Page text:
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Start your downloads: Google launches its Android N developer preview

Florence Ion | March 10, 2016
The build is less complete and released earlier than in the past, all in an effort to help developers and device makers get updates out sooner.

Doze mode for your pocket

Doze mode is one of the best features in Marshmallow, but it requires your phone to be in sleep mode and stationary for awhile (like on a table) before it kicks in. Android N expands the feature so that it works any time the screen is off, regardless of whether or not you’re moving around with it on you. For instance, if you’re on a hike, but you haven’t actually pulled your phone out of your pocket, the phone will shut off any network activity and only check for new content every 15 minutes or so. Of course, applications can make priority notifications (like texts) come through immediately.

When I asked Burke if this is like Doze mode for your pocket, he replied, “Exactly! Pocket Doze.” This could potentially have a huge impact in your phone’s daily battery drain.

Developers, developers, developers!

Google will make it easier for developers to start testing their apps on Android N with the new Android Beta Program. Beginning today, developers can update their recent Nexus device to the developer preview of N via an over-the-air update. No more awkward ADB flashing! The company plans to eventually open the Android Beta program to consumers, too, but for now it’s limited to developers.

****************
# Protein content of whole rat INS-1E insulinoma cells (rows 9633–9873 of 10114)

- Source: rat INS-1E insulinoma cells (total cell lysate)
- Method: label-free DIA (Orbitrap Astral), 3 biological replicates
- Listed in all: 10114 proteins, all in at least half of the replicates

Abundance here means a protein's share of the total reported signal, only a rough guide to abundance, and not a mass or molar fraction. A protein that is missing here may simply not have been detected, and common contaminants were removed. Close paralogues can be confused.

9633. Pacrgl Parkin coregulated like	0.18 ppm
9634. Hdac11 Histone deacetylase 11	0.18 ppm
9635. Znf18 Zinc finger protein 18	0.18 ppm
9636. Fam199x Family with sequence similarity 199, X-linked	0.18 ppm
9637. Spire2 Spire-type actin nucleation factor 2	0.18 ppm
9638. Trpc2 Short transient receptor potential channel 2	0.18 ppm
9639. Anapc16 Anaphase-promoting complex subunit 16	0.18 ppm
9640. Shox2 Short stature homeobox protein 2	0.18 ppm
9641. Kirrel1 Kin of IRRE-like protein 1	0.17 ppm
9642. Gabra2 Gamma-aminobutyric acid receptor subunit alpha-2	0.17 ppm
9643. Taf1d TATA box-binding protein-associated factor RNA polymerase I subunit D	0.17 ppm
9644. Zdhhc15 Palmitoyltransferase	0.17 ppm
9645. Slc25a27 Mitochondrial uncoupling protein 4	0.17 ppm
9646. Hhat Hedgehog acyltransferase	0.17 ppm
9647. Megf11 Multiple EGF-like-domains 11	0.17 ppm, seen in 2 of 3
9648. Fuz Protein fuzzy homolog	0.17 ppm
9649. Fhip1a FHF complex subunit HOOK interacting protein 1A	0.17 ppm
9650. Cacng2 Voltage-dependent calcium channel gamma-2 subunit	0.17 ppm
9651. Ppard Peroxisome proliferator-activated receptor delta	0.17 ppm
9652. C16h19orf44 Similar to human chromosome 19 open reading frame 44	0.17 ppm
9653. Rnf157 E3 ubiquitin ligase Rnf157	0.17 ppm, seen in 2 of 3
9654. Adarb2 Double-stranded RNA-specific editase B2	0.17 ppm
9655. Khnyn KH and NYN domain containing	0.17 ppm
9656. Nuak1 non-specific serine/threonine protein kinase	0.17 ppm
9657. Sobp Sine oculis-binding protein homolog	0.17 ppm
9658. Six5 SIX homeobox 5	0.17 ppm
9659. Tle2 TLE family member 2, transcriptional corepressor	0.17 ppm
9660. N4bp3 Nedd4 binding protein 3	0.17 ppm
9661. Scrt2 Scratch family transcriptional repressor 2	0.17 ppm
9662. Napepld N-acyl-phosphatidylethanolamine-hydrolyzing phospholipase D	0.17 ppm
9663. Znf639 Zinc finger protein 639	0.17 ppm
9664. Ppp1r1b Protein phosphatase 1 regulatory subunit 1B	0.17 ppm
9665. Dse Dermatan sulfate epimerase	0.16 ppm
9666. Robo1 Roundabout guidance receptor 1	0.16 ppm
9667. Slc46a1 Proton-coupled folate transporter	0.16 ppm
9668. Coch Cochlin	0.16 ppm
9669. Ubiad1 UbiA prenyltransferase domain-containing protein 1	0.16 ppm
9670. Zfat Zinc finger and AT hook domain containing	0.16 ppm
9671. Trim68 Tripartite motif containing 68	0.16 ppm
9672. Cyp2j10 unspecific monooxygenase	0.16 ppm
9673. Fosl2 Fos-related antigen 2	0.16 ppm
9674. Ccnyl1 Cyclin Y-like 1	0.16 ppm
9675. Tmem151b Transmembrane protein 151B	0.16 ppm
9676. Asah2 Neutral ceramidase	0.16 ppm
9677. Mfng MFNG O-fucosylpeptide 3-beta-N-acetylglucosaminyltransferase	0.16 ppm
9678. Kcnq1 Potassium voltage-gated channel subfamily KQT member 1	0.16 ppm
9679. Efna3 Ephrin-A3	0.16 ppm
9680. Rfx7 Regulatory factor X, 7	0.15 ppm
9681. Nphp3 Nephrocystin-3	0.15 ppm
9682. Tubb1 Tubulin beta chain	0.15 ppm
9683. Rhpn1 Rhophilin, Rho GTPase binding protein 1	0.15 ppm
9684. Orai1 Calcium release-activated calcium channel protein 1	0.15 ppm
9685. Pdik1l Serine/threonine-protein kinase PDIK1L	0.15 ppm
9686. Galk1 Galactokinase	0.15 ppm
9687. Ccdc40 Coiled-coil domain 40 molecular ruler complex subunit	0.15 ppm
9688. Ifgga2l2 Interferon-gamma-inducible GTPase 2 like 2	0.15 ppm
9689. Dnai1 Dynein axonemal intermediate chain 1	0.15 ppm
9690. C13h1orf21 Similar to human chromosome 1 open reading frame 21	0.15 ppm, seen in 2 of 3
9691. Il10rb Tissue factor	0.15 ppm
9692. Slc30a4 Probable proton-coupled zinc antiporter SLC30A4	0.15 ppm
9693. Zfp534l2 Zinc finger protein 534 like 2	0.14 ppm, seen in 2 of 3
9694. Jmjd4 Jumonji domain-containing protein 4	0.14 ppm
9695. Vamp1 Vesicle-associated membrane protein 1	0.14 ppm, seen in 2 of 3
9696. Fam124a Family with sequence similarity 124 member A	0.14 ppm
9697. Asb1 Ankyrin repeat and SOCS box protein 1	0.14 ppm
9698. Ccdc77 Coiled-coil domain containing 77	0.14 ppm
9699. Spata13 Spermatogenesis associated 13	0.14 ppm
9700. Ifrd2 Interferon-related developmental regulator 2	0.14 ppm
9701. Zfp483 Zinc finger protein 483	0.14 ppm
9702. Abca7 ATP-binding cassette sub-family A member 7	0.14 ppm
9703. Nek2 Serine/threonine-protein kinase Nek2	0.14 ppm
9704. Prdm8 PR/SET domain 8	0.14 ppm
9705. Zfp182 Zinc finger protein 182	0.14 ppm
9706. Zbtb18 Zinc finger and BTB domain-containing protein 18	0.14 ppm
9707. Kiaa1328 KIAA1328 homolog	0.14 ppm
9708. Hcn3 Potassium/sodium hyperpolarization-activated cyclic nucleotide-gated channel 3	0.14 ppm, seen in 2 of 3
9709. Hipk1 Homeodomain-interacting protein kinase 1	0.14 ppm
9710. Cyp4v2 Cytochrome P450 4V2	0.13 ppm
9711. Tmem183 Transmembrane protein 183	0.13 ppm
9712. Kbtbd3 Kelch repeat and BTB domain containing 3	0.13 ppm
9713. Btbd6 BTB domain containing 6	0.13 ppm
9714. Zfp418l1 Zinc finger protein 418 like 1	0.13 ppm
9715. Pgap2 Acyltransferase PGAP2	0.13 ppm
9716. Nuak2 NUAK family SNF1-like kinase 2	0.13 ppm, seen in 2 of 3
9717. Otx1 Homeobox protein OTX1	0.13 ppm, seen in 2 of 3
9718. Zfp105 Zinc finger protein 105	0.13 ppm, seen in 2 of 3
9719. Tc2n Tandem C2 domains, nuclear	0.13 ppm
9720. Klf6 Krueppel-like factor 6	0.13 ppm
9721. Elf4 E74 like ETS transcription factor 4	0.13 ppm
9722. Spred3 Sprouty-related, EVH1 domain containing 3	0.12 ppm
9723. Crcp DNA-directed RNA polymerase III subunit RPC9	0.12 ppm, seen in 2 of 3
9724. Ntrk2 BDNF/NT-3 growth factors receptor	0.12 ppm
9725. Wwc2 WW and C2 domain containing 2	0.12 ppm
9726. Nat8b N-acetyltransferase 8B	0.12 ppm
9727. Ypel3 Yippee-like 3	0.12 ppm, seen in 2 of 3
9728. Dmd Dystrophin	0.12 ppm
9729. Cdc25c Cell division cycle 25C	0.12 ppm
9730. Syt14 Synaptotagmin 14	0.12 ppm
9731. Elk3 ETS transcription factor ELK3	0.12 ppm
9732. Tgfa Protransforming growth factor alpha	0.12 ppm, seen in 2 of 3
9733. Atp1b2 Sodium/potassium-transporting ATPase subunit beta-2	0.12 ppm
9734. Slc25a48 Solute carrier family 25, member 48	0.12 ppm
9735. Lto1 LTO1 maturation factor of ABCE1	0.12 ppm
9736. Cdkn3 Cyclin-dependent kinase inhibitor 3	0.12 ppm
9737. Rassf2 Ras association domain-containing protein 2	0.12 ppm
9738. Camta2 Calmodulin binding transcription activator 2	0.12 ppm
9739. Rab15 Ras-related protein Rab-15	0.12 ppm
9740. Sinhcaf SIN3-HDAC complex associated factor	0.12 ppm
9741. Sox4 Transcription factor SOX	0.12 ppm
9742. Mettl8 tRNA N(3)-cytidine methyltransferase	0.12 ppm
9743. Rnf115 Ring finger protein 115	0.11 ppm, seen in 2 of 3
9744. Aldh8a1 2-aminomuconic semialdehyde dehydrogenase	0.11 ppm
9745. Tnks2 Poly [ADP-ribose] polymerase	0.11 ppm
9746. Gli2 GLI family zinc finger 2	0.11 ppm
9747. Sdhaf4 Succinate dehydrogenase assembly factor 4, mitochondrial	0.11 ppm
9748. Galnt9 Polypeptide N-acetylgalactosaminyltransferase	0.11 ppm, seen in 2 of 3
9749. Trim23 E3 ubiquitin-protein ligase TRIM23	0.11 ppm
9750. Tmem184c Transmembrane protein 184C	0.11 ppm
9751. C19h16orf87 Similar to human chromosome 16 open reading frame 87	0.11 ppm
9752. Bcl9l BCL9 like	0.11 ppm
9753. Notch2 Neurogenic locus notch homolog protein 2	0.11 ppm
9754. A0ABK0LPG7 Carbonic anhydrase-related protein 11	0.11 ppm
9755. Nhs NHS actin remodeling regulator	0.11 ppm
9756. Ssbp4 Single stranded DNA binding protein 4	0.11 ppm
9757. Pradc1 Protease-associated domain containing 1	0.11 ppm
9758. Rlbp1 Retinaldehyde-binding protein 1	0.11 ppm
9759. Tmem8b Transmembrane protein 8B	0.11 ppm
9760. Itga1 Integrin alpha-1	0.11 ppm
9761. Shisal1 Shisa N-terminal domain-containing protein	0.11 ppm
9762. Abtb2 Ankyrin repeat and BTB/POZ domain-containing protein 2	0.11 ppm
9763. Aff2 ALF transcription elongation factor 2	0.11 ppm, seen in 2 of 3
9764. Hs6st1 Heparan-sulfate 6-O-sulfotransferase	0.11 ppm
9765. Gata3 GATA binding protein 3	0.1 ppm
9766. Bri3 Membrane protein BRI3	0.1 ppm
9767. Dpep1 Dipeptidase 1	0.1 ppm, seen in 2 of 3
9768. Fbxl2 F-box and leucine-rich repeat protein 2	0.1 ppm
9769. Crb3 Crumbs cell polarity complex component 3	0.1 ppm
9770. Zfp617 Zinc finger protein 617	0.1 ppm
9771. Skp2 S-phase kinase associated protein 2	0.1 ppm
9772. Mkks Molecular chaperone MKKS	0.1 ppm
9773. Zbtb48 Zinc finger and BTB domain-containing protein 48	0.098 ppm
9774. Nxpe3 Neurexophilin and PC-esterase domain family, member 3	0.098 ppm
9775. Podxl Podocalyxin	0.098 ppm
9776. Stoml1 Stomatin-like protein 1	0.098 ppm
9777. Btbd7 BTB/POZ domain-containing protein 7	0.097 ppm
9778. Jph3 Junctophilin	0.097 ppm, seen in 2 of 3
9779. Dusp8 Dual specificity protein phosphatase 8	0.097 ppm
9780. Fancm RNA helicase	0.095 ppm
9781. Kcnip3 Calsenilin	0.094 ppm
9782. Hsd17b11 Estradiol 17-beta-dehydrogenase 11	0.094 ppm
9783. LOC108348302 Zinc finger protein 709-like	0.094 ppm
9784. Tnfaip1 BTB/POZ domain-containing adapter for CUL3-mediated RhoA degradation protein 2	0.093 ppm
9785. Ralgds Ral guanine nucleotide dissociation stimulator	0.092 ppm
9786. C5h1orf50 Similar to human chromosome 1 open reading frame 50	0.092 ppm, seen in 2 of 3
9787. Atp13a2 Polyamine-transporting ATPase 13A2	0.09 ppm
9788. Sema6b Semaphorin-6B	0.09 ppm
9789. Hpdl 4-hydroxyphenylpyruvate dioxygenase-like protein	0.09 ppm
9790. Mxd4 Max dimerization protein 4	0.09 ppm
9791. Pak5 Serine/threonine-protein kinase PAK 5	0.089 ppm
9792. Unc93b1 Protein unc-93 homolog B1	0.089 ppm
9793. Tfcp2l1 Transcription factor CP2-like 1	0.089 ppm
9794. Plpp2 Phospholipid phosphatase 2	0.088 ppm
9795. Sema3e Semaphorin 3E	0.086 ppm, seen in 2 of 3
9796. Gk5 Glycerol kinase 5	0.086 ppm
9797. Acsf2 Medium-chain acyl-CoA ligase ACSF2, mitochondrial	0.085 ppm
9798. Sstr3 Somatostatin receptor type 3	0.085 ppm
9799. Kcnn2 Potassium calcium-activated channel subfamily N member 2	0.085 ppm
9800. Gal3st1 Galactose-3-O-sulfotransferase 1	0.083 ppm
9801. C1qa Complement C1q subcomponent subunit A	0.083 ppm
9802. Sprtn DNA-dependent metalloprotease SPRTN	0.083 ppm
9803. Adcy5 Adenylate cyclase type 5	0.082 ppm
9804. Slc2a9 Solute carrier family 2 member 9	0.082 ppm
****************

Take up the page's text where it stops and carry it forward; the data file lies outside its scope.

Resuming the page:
There’s more in store for Android N than just these few features—after all, this is just the first version of the preview build. Google plans to have five preview builds, with the aim of handing off the final Android N code to device makers this summer. That’s several months earlier than usual, and it will hopefully mean that all those holiday phone and tablet releases will ship with Google’s latest OS, instead of getting it months later.

Get it now

For more on the first Android N developer preview, check out the Google Developers Blog.

You may also want to read Hiroshi Lockheimer’s Medium post.

If you want to flash system images, you’ll find those here. And these instructions will help you get started.

Google has not yet put up the page where you can enter the beta program and register your device to receive the Developer Preview over-the-air. We’ll update this article with that link when it goes live.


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